Monday, March 11, 2013

What price experience?

On Saturday I put the wrong set of pyrometric cones in the kiln when I packed it.  The ones that went in were for my high-temperature firing.  The kiln was loaded with pots glazed in oatmeal, which is fired to a lower temperature.

I only realised my mistake when I was wondering why the kiln was taking so long to come to temperature and I suddenly remembered what I'd done.  Cones are how I know what heat-work has been done to the pots, so they are of vital importance.  I rely on them.  The pyrometer shows climb and fall and what it shows is roughly related to the temperature inside the chamber but recently the figures had been changing dramatically and after a repair to the pyrometer I didn't know whether it would behave as it had recently or before it started to go wrong.

So I had to make a judgement about when to stop the firing, based entirely on my own experience of the kiln, together with some guesswork about the pyrometer.  Too hot and the colour would be wrong.  Underfired and the pots would be unusable.  One can refire but that has its own risks.  There are a lot of pots in a kilnful.

Front shelves

This is what greeted me when I opened the kiln this morning.  These pots look exactly as they should.  The kiln has been fired to the optimum temperature.  Right on the button!

I am, of course, mightily relieved.  But I'm also really proud of myself.  This is the best result I could have hoped for and it comes as a result of my own judgement.  I have a lot more useful experience as a potter than I sometimes think I do.  What price experience?  Several hundred pounds worth of pots in this case. 

As self-employed, sole trading artists I think we often forget the value of experience.  "I could do that" is often heard from visitors to craft markets and the like when looking at handmade products and then looking at the price.  And it's possibly quite true.  However, my experience means I can more or less reliably produce the items I'm asked for, time after time.  It also means I work much more quickly than someone who is not working full time at it and what price experience in this case means that I'm able to charge a lower rate than otherwise for my products because I'm reasonably fast at making them.  And it means that if things go wrong I stand a good chance of being able to fix them!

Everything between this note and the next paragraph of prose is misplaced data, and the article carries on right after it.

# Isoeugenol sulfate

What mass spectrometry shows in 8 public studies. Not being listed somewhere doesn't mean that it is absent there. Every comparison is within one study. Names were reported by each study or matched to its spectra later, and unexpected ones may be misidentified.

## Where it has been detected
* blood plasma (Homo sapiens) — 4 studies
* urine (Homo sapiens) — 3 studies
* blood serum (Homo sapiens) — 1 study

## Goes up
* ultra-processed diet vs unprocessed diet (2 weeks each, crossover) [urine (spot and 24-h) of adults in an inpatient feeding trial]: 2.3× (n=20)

I run occasional workshops in silk-painting, free machine embroidery and other textiles skills and recently have been doing some tuition sessions on a one-to-one basis and as it happens, I've been thinking about place of experience in this work too.  The fact that even people who have a flair for the work (which my students do) sometimes need tuition is not because I'm better at it (I'm not sure I am) but because of what I have learned in my many years of experience, both of the materials and skills themselves and about how people learn to use them. Experience is what I am being paid for as a teacher.

What price experience?  Possibly more than I'm asking!

Back shelves